Waste collection is a sensitive subject in Victoria, and as it turns out, so is interpreting the will of the people.
In December, Victoria residents filled out a survey in which they picked their preferred collection option among three choices.
City council made a promise to adopt whichever option proved most popular. The survey results, however, proved open to interpretation.
The cheapest option, offering curbside waste pickup, got the most support at 48 per cent. The other two options both offered backyard pickup, and together gained 48 per cent approval.
“So what did the survey say?” asked Coun. Ben Isitt, at a governance and priorities committee meeting Feb. 2. “We still have seen the preference for backyard service.”
Most on council, however, felt the clearer message was the need for affordability.
Survey respondents rank cost as their primary decision-making factor, followed by environment, followed by location of pickup.
“The message I got is that cost is the main issue,” said Coun. Geoff Young. “We have a duty to make the city as affordable as we can.”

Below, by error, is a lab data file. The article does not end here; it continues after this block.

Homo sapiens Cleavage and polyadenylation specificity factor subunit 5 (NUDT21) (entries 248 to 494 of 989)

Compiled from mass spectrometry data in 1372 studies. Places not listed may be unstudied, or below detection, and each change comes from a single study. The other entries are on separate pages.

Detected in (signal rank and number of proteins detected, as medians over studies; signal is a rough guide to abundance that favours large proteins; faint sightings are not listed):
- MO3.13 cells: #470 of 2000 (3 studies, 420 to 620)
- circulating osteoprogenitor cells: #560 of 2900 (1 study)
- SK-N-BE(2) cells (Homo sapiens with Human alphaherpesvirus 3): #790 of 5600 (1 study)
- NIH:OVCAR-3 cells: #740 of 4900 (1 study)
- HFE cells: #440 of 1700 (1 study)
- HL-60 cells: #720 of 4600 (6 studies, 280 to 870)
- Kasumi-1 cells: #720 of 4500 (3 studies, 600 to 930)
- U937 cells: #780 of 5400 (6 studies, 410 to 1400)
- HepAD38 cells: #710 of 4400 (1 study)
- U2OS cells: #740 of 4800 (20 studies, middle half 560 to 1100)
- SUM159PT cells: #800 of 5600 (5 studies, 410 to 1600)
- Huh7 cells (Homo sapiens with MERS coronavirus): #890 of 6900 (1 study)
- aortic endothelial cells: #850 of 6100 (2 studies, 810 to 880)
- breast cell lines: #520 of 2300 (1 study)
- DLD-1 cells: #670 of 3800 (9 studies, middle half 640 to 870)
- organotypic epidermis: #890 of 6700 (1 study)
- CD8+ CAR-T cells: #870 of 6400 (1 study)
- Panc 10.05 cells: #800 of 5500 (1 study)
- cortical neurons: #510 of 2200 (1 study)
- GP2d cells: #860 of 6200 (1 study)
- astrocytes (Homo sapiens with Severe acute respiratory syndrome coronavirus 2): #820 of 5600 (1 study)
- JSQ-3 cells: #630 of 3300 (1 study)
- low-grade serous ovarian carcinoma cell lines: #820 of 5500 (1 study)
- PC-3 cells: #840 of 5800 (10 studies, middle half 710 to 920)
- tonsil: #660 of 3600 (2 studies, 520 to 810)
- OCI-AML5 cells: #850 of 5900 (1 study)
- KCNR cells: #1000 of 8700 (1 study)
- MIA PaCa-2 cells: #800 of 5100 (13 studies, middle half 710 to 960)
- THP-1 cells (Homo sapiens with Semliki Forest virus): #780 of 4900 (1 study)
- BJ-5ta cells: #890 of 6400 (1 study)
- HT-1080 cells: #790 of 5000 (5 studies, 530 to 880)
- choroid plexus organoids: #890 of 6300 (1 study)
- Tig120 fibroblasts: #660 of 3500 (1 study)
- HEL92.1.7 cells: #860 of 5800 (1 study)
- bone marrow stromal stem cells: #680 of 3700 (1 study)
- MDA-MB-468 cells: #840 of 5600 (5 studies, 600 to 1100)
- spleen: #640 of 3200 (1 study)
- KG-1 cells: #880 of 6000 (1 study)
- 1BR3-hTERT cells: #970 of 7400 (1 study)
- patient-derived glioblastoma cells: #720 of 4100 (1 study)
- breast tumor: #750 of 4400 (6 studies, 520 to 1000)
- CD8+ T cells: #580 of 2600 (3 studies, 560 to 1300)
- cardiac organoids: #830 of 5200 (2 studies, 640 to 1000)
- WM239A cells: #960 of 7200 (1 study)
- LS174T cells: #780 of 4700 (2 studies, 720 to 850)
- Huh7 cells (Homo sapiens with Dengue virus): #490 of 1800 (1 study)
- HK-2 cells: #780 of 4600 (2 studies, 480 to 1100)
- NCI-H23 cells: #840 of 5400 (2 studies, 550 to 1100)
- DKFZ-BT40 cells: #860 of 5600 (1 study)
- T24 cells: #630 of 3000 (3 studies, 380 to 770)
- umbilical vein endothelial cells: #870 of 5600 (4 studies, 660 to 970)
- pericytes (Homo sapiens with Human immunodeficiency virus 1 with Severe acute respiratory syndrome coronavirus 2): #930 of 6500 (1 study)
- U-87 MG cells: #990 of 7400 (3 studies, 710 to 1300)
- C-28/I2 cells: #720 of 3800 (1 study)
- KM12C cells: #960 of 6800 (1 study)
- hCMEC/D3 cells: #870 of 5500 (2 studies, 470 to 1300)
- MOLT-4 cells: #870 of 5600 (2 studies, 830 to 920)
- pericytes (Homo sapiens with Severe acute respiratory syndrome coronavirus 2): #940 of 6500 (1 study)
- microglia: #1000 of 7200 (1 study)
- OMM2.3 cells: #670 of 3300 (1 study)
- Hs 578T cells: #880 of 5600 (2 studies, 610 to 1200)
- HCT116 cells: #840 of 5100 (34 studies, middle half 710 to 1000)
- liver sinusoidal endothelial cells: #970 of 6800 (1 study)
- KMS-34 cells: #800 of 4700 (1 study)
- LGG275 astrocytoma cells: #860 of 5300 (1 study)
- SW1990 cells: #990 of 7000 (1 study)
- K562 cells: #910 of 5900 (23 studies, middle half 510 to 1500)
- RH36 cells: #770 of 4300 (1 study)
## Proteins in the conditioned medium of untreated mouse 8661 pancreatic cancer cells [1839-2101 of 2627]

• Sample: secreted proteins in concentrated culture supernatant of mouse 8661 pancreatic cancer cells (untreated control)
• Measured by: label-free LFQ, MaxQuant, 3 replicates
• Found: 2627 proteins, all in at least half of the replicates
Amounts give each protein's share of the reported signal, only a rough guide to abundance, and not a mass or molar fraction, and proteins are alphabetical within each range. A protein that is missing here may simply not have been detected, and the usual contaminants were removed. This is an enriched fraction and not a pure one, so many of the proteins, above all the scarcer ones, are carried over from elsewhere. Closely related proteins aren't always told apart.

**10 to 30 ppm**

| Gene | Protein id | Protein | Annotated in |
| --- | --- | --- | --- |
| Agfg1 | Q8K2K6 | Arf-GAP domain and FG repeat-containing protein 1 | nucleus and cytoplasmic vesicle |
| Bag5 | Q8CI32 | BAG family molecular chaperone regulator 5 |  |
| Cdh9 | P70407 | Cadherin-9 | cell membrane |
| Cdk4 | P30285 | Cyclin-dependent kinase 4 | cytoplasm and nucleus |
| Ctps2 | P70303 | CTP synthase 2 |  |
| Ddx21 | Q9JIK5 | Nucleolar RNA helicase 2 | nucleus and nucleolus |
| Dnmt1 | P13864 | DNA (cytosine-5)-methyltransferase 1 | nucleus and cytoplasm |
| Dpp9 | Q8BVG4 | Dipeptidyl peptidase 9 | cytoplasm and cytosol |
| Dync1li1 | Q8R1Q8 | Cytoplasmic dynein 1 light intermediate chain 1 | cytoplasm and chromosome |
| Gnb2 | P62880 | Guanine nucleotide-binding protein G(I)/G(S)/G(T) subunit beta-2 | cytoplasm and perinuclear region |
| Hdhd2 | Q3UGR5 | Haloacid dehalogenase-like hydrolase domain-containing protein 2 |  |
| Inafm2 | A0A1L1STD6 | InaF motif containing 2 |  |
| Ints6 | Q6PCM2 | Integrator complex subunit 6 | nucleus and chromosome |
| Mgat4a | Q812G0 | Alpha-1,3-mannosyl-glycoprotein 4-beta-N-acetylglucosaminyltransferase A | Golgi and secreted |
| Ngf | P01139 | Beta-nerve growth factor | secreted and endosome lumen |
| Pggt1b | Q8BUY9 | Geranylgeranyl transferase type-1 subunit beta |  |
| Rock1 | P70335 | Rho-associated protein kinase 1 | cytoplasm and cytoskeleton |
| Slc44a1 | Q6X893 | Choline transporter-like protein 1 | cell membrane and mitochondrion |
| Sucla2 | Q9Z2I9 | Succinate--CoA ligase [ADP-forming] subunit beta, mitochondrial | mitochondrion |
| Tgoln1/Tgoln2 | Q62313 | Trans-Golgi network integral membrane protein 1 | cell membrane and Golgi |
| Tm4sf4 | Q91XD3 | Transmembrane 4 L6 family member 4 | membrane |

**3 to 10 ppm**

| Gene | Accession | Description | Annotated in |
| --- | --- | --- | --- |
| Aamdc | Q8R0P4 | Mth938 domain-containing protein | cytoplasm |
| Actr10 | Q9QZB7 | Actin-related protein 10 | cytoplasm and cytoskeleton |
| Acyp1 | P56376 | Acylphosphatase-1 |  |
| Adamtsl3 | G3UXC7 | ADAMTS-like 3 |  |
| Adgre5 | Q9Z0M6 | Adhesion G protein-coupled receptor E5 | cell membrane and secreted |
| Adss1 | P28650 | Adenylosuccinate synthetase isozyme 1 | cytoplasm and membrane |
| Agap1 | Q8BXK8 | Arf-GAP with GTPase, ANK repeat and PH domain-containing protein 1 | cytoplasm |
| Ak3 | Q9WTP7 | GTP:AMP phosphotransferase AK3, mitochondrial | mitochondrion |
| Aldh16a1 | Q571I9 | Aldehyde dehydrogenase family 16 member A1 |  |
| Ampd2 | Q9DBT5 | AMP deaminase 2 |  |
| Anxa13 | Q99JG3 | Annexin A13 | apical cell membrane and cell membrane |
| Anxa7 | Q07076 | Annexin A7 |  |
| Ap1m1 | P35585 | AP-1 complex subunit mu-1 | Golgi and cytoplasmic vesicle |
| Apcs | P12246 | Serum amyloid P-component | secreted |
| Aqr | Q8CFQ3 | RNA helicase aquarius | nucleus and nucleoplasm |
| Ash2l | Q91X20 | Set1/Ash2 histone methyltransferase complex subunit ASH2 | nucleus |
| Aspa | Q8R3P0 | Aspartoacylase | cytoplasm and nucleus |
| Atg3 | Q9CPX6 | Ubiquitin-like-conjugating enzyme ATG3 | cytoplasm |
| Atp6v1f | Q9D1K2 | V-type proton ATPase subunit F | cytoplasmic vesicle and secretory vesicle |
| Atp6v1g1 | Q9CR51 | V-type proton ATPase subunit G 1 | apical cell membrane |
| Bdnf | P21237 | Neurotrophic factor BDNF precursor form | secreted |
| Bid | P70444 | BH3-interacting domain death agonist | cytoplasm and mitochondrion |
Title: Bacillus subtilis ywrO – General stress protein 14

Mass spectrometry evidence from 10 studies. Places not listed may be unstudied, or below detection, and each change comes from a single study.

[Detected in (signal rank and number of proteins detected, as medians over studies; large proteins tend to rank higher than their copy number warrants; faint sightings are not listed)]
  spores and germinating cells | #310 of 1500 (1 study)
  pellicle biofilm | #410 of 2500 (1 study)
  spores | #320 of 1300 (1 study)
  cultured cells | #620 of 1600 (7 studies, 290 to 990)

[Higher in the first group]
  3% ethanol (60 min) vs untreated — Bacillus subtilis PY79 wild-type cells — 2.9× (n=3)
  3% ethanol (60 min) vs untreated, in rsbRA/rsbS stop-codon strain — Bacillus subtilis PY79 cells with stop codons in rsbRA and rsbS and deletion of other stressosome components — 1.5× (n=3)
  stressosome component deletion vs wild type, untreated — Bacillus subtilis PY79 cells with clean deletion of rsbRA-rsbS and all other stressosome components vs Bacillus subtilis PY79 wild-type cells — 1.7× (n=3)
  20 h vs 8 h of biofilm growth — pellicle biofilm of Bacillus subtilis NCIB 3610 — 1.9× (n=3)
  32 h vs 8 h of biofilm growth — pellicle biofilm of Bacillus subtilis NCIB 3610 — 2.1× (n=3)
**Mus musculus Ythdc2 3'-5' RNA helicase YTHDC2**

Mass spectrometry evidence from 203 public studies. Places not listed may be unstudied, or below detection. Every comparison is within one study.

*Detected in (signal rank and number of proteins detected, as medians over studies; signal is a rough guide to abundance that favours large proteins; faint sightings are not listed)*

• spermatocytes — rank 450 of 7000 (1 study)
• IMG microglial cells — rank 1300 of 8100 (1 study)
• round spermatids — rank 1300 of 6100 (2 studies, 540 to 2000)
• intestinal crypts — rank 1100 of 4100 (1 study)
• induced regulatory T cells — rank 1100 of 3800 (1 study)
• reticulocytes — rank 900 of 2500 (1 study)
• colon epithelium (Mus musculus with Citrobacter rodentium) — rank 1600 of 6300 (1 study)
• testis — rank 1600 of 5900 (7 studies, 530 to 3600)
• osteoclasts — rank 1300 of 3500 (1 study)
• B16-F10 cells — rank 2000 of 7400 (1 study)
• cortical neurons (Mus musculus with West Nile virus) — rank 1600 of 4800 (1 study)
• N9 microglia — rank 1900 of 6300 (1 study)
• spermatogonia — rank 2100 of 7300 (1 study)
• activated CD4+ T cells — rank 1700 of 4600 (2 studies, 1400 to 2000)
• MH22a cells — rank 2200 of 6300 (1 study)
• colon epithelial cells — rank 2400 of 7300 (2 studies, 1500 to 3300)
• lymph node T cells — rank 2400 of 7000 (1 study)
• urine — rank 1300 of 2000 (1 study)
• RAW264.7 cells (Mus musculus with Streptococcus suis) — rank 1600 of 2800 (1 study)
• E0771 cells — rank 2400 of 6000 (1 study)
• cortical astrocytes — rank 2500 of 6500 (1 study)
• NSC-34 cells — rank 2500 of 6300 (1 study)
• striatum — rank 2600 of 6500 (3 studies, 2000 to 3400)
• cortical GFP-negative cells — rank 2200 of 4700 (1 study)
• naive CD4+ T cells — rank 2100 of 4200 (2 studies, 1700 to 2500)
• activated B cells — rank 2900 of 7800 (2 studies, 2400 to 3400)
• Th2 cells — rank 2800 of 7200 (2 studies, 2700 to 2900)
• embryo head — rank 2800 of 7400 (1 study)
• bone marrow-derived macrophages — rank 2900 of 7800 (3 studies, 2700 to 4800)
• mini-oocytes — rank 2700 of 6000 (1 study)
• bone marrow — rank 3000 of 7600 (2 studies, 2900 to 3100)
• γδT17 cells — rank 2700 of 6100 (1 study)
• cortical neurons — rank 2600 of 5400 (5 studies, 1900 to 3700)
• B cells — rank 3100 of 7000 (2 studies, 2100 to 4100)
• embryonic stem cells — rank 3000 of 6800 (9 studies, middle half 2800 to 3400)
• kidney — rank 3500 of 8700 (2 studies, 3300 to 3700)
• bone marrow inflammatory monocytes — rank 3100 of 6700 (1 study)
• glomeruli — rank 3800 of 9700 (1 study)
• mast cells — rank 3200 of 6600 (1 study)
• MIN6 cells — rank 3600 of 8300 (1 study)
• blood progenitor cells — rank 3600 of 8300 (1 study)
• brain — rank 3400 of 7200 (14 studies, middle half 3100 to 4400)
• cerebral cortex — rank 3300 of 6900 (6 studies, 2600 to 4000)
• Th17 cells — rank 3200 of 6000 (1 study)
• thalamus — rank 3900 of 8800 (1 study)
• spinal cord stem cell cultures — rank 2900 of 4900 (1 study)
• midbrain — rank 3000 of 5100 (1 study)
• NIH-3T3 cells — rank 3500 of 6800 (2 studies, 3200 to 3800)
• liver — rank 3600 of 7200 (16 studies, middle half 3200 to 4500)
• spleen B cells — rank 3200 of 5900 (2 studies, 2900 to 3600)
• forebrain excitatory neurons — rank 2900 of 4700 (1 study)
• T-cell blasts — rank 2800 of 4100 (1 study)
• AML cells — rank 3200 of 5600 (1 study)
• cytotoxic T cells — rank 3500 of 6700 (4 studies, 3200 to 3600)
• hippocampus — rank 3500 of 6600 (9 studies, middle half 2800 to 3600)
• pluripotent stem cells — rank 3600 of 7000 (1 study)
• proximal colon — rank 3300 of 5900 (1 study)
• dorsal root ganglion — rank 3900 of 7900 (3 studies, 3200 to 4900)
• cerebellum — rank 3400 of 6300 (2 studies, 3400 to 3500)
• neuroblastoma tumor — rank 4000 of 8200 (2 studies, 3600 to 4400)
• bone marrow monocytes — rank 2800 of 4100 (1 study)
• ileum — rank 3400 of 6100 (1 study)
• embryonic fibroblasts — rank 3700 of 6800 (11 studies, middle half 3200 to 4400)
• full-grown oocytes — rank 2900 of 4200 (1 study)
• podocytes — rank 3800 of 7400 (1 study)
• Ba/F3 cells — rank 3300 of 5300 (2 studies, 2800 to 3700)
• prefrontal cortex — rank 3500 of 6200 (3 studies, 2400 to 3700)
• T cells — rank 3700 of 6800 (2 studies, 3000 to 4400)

Complicating the issue were accusations by the municipal-workers union.
John Burrows of CUPE Local 50 outlined his objections to the city’s plans to redeploy nine workers.
“The Union has not been given any confirmation that the potential 18,720 hours of lost employment opportunities will be assigned and maintained annually with the Public Works or Parks Departments,” he said.
The concern, however, missed the point for Coun. Shellie Gudgeon.
“What I see from the public is they want to save money,” said Gudgeon. Shuffling employees from one position to another won’t accomplish this, she argued.
To this, Mayor Dean Fortin assured: “there will be less hours on the spare board.”
Council supported a motion, put forward by Coun. Geoff Young, to endorse option C: a biweekly collection of both garbage and kitchen scraps. The $161 service is set to begin in 2013. The motion also asked for more information on the labour concerns before council makes a final decision.